Alfred AisedionlenMonday, November 9, 2015
[email protected]
London, UK




he autonomy of the Central Bank of Nigeria (CBN) is not total. The Federal Government through its Minister or Ministry of Finance can overrule the CBN on issues that are not totally banking matters, even on overbearing full banking issues. Sanusi, the previous Governor of the CBN, got away with most of his banking and finance damaging measures only during the Yar’Adua Government and the first two years of Jonathan Government when the Minister of Finance was weak. But during the elected four years of Jonathan Government when there was a strong Minister of Finance Sanusi’s wings were clipped. As he was unable to throw his emirate weight around and dictate to all the Ministers and Ministries, he became frustrated and started to throw stones from a distance to the Government.

Whatever noises we today make about corruption in our country, Nigeria, and the resulting blackmail by the western world, it should be let known that though corruption is a major factor, it is not the factor that actually evaporates significant amount of our fund. There is the huge fund that is wasted by the elected, Governments and public establishments’ officials. This fund is spent generally legitimately without results (derived benefits). This drains our fund far more than what is lost through actual corruption.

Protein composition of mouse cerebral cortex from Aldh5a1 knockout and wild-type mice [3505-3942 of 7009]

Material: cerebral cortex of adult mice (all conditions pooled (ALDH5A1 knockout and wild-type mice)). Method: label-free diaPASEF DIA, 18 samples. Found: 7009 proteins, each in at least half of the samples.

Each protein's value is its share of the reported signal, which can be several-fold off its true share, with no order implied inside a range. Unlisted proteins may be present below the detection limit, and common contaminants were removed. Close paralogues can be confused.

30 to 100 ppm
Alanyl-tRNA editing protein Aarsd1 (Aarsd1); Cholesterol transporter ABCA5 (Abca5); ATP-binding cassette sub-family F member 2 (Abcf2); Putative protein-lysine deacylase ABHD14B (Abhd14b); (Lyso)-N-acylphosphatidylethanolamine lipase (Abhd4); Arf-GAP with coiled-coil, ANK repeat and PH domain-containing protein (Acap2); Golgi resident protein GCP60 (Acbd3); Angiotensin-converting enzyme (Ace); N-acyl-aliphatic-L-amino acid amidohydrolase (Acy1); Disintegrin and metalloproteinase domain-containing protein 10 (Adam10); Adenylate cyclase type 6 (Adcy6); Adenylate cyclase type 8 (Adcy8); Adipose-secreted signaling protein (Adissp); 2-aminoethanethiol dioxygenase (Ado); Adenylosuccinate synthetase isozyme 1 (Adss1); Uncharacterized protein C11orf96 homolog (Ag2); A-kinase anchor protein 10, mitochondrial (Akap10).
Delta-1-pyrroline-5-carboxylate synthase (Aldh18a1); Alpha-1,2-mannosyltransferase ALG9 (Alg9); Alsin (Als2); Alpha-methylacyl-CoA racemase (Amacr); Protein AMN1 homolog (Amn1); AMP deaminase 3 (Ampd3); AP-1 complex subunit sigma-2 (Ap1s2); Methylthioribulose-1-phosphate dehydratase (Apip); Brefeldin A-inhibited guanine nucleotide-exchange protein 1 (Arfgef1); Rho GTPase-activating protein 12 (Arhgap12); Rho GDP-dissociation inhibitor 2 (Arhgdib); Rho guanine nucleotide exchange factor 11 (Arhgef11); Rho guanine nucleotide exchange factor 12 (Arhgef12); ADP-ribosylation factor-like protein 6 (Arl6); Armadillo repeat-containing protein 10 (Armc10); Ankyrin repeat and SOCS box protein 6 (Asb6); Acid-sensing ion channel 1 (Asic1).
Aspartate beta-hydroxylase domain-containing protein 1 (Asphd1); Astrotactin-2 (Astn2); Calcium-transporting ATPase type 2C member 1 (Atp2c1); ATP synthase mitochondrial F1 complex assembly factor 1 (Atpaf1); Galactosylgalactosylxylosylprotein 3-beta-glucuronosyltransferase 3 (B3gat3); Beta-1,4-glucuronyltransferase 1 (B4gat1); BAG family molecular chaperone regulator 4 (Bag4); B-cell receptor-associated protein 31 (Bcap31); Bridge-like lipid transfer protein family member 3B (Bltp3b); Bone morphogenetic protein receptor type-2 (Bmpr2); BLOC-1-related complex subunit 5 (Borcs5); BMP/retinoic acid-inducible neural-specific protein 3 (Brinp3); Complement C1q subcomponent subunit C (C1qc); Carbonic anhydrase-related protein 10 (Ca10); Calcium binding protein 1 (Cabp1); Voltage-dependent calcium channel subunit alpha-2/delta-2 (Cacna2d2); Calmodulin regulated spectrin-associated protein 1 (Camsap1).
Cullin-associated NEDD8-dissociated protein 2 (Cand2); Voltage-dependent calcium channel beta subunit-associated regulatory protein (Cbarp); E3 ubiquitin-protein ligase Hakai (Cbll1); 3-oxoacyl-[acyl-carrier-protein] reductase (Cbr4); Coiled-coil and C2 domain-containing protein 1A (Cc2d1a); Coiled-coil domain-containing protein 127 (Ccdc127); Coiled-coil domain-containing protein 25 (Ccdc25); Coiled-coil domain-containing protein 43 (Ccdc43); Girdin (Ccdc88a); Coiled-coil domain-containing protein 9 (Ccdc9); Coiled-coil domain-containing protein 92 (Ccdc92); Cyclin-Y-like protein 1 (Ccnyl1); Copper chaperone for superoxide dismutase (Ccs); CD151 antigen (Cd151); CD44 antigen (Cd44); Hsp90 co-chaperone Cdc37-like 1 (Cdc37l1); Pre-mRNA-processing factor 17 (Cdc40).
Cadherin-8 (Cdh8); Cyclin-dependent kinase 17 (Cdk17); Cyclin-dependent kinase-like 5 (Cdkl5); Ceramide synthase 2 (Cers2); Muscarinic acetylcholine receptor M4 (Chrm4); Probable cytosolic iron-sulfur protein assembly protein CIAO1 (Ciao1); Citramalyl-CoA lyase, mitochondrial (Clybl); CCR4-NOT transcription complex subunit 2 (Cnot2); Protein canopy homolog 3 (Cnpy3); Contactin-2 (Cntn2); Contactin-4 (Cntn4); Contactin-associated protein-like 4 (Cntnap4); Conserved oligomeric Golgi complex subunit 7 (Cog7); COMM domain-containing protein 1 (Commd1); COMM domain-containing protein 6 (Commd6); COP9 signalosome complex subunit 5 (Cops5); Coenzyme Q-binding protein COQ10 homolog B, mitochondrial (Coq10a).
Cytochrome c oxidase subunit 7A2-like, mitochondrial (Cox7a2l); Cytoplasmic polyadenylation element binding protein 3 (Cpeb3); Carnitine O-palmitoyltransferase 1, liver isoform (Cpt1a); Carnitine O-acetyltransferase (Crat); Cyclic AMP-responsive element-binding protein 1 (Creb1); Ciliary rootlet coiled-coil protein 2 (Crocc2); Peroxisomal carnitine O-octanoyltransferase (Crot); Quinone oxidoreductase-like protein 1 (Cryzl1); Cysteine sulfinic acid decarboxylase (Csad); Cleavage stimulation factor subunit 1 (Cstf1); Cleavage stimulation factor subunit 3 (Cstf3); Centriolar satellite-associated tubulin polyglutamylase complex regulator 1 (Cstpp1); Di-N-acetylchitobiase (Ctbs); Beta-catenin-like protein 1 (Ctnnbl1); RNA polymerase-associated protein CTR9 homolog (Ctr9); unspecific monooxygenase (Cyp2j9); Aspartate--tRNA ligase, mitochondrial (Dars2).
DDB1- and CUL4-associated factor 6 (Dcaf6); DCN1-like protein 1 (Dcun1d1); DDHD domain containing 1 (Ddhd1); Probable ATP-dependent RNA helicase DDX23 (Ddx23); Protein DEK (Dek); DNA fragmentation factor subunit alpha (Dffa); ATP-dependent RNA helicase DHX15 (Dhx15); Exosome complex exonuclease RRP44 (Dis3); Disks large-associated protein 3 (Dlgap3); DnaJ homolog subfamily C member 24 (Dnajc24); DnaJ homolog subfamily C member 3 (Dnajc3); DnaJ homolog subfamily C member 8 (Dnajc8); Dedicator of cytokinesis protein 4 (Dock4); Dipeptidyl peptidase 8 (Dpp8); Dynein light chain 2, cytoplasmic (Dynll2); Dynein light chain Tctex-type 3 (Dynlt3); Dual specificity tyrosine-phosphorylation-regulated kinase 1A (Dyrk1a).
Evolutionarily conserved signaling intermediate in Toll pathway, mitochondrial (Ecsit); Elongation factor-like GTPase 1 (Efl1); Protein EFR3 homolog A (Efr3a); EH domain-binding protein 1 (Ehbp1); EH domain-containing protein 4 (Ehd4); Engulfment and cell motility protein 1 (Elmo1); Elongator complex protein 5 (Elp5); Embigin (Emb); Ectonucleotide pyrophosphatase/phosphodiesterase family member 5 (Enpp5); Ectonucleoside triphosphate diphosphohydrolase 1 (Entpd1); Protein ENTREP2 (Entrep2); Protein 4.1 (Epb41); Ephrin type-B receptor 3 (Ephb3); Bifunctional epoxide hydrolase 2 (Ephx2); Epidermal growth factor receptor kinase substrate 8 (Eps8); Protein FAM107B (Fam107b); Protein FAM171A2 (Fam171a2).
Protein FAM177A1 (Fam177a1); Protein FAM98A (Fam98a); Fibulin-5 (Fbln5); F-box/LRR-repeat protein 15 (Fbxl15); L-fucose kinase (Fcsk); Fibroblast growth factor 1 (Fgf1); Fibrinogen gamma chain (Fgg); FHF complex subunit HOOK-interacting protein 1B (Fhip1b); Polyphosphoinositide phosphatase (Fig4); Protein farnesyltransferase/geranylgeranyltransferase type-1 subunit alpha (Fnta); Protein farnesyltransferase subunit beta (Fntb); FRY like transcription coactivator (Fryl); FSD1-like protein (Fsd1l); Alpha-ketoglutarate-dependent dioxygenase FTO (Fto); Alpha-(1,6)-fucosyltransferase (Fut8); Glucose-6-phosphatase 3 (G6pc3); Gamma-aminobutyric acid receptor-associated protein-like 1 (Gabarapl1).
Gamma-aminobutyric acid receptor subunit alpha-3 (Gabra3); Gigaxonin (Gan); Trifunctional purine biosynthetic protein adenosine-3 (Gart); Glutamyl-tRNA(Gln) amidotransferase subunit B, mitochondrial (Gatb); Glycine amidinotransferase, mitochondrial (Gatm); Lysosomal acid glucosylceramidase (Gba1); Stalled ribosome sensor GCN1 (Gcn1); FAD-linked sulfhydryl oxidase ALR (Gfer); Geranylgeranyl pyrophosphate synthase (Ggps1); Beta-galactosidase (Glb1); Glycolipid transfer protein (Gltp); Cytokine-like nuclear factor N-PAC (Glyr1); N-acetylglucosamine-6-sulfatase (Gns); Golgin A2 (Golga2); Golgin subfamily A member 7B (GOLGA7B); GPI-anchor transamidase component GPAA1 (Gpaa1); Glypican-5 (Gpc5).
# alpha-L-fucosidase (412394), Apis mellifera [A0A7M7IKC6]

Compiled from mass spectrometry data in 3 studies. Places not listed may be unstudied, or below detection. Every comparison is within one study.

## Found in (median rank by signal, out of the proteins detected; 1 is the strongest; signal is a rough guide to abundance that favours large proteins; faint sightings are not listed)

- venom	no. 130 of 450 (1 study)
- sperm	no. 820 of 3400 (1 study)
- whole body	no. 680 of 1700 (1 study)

Most of the huge amount of money we lost or spent without results ends up generally in the hands of foreigners and their countries dubiously, legitimately and predominantly through not well formulated projects, wrong purchases, fake products, outright duping, transactions that never saw the light of the day, projects that never got of the ground, equipment that were never used nor met the requirement they were first bought. It suits the western world to latch upon corruption to cover the funds they on their part siphon from us in these ways. This is out of mistrust or ignorance of those that make decision on our behalf. Officials who waste our funds in these manners can neither talk let alone account as to how they were duped or lost the funds through mistrust or ignorance. In effect, we work in our country to nourish only the economies of foreign countries.